Droidcon London. How it was

    The other day in London, the droidcon conference took place. She was not spared such fashionable themes as Redux, MVI, assembly speed optimization and Gradle features. The event was opened by a report by Chet Haase and Romain Guy about the fragmentation of memory and differences between the Android version of the Garbage Collector, and Jake Wharton made a presentation about Dagger.

    In this review I want to share my impressions of the conference and the details of these reports.

    I have heard a lot about the London droidcon, but so far I have not been able to attend it, since it is much more expensive than, for example, droidcon Berlin, not to mention Moscow conferences. At the same time, the level of Russian conferences, such as droidcon, Mobius, AppsConf, has greatly increased in recent years, and I wanted to compare the atmosphere, the level of organization and reports with foreign counterparts.

    But first things first.


    If you buy a ticket in advance, you can take it for 230 pounds + VAT. The final price was about 700 pounds, including VAT. Quite expensive when compared with tickets to Russian conferences, but on average for Europe this is an adequate price. The flight will cost about 30 thousand rubles, but there is an opportunity to save money, as now the Victory is flying there, and you can buy a ticket for about 6000 rubles one way.


    We lived in a 15-minute walk from the venue. Hotel average, about 150 pounds per day. In fact, if you are not too demanding, then you can live in a hostel in the city center for 20 pounds a day.


    In terms of organization, the conference was at a fairly high level. I liked the playground itself: a spacious hall for communication and moral relaxation, comfortable audiences in which reports were read. In the lobby there were many stands of various companies where you could take a pair of pens and t-shirts. In the evening of the first day, the organizers organized a party. There were free drinks and music, we went for a walk around London.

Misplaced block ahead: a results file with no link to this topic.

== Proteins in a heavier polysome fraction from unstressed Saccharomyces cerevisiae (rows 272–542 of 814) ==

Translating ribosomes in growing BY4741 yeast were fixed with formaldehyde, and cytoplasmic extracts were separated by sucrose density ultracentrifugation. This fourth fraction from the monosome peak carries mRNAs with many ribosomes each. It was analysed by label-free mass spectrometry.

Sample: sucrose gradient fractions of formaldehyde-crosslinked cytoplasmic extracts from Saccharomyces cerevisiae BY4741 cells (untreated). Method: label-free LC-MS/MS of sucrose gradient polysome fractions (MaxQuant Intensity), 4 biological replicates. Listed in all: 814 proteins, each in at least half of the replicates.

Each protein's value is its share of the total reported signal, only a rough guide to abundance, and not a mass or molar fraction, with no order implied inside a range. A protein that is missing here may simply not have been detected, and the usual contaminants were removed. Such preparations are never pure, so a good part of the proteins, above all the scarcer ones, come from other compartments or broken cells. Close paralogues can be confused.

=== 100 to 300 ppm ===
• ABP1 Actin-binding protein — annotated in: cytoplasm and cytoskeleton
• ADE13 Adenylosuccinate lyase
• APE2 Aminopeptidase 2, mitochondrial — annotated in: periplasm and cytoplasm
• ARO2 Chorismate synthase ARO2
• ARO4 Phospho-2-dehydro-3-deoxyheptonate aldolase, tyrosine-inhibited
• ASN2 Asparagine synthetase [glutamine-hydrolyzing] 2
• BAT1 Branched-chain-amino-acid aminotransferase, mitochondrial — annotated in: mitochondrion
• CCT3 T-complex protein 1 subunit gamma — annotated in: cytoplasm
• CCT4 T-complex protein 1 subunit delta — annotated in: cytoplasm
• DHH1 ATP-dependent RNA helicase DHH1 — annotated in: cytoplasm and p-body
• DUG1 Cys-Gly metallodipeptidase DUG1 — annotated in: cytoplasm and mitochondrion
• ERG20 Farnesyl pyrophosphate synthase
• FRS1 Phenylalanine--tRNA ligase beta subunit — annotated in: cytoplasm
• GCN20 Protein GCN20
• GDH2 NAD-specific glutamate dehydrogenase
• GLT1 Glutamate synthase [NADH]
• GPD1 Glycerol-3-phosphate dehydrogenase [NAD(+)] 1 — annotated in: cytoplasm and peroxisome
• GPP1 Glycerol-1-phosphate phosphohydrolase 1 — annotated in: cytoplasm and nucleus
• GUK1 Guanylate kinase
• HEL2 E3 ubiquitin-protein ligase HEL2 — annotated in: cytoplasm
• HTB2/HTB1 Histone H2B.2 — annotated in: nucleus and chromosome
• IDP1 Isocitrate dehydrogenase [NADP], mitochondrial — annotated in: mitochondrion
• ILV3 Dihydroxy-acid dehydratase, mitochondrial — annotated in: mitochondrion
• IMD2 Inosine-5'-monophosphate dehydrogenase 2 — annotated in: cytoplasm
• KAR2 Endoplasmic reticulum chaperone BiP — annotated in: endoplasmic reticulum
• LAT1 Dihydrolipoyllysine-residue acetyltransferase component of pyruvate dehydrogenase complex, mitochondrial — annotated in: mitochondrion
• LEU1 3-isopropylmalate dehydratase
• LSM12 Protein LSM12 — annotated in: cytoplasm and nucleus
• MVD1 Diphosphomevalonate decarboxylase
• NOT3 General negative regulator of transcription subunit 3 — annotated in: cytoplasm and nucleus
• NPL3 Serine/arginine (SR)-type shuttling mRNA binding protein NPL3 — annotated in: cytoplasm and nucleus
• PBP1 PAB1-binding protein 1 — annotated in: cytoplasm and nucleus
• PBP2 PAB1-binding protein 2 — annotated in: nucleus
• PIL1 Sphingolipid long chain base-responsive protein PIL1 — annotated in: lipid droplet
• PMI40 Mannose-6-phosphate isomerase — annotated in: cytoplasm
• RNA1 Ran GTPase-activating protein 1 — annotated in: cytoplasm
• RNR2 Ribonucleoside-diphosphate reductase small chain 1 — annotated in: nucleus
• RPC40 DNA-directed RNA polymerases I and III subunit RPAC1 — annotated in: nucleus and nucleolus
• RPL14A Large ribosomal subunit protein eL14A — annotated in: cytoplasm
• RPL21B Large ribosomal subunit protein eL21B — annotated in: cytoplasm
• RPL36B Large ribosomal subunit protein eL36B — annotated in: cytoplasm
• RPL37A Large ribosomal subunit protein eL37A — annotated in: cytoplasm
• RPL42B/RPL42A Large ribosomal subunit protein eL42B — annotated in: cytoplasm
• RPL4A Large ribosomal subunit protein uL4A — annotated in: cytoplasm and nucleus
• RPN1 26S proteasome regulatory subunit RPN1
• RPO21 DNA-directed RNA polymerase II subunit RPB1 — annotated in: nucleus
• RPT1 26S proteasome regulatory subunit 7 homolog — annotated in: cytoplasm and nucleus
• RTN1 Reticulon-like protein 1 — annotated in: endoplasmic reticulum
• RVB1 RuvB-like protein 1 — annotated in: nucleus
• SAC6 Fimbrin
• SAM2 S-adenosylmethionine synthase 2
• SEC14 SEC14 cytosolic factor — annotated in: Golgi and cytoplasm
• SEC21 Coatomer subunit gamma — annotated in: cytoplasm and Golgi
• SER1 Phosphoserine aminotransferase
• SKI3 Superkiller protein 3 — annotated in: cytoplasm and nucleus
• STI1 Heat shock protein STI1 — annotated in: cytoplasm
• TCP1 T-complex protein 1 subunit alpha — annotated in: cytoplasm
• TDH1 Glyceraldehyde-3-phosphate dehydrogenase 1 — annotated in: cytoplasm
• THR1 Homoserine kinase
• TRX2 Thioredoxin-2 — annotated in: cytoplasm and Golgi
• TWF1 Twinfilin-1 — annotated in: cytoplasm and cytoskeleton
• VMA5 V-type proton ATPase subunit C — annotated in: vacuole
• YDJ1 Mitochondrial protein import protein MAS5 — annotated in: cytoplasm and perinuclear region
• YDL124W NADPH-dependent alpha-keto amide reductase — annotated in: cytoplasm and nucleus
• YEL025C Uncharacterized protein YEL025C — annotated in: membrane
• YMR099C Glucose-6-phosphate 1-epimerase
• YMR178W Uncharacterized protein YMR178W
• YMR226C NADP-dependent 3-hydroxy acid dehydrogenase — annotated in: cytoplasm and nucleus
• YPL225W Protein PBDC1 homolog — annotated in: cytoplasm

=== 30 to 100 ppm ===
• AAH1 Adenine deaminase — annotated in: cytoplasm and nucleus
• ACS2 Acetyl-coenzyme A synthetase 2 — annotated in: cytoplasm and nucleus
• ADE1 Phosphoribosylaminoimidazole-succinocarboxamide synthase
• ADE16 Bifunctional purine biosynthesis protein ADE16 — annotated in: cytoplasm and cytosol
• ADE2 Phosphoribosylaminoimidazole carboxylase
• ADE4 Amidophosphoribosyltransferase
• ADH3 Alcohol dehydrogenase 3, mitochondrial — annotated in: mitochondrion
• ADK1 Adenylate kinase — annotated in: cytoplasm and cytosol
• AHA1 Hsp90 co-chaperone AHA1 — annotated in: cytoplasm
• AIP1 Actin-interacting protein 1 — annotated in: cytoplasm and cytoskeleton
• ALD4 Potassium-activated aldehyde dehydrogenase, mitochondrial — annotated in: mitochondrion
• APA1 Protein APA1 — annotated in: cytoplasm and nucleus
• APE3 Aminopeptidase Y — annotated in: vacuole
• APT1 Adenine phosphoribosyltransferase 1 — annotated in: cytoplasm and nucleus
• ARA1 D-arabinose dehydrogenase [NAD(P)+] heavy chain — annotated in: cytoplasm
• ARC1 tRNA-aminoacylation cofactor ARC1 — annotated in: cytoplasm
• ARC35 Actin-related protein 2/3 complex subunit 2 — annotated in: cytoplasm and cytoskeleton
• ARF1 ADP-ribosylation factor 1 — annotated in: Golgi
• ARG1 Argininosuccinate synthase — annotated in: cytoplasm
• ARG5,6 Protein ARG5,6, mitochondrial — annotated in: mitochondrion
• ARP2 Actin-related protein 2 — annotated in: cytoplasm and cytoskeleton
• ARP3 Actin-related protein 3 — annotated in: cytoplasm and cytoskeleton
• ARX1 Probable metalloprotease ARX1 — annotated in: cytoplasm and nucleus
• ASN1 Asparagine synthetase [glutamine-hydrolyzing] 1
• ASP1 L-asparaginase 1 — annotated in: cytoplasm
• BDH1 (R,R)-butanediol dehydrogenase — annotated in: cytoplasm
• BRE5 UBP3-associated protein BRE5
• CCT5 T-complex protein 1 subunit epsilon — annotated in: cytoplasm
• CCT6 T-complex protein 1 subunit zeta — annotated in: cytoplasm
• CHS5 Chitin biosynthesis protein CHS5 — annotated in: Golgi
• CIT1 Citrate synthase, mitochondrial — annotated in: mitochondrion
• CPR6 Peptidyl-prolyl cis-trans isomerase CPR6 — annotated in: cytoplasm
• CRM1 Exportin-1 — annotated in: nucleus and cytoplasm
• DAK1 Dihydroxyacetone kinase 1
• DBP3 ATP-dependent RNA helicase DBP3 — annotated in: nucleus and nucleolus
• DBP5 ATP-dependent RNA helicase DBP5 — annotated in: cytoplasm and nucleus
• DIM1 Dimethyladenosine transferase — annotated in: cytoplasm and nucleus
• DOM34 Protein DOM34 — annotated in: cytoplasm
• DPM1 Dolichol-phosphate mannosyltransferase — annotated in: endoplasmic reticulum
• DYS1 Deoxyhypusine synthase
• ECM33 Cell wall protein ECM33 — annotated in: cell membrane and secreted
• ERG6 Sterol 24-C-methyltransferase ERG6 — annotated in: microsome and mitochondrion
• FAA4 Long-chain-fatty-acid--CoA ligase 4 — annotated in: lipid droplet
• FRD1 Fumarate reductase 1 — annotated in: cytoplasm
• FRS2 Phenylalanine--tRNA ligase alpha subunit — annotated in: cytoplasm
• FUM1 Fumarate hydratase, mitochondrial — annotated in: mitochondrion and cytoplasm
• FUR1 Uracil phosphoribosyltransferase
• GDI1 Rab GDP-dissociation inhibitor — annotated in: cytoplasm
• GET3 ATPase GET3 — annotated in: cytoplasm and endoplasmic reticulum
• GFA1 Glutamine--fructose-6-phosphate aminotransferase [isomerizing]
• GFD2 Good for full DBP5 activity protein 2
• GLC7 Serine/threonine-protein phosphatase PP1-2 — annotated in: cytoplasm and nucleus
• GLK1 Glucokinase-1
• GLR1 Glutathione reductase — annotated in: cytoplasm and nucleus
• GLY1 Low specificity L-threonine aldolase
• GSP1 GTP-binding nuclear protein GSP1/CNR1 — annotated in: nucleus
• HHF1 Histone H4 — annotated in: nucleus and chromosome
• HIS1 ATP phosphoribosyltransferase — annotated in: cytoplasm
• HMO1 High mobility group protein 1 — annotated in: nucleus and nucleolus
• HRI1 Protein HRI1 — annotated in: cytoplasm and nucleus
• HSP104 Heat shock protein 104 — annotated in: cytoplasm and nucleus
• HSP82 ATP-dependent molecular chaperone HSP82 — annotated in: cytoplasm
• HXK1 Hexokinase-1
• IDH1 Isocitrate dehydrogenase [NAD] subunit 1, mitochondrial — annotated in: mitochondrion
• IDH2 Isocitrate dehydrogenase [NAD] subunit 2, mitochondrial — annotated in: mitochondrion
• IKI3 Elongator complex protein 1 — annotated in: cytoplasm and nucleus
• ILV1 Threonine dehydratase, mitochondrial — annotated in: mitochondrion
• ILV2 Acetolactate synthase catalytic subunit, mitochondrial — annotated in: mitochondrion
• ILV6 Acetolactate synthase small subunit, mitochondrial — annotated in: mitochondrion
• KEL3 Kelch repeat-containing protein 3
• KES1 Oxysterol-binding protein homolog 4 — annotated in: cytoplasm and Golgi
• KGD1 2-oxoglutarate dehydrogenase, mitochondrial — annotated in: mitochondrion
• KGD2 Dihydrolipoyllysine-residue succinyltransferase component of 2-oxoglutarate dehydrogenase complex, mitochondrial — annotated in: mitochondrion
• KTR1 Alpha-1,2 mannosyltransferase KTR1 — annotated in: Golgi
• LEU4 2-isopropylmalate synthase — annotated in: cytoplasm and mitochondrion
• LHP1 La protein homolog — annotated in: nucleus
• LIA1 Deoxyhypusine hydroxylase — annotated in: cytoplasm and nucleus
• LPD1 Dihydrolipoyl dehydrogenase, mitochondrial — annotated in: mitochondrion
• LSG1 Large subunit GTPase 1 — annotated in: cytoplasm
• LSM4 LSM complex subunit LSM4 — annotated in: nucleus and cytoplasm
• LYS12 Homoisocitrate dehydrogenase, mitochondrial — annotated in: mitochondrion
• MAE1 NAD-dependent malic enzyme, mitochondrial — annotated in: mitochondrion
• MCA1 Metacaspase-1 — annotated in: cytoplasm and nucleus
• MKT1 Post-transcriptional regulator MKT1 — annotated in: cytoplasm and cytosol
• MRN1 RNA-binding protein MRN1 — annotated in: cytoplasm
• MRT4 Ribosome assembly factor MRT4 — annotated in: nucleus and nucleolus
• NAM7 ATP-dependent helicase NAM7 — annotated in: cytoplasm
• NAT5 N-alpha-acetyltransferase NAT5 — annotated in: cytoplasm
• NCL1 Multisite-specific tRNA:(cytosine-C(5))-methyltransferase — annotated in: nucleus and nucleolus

The schedule, in my opinion, was drawn up very well, since at any time there were interesting reports. In addition, workshops were constantly held.

    But I expected more from the level of reports. Many of them were without any practical component, for example, just a description of some kind of API or functionality. The level of reports at Moscow conferences is at least not lower. There were some pretty strong and relevant speeches. Next, I will write about those that seemed to me the most interesting.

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    reports - Trash Talk: The Evolution of Garbage Collection on Android Chet Haase and Romain Guy, Google
    The conference began with a very good report on the Android memory model. The guys told how it changed from version to version, for what reasons it happened. I will not disclose the details here, but I recommend viewing thevideo.

    Modularization - How Hard Can It Be?
    Elin Nilsson, Spotify

    Not exactly technical, but more motivational, but no less interesting report. Elin spoke about the reasons that made them think about dividing a monolithic application into modules, how hard it went and what came of it in terms of the amount of code, processes and build speed. Link to the report .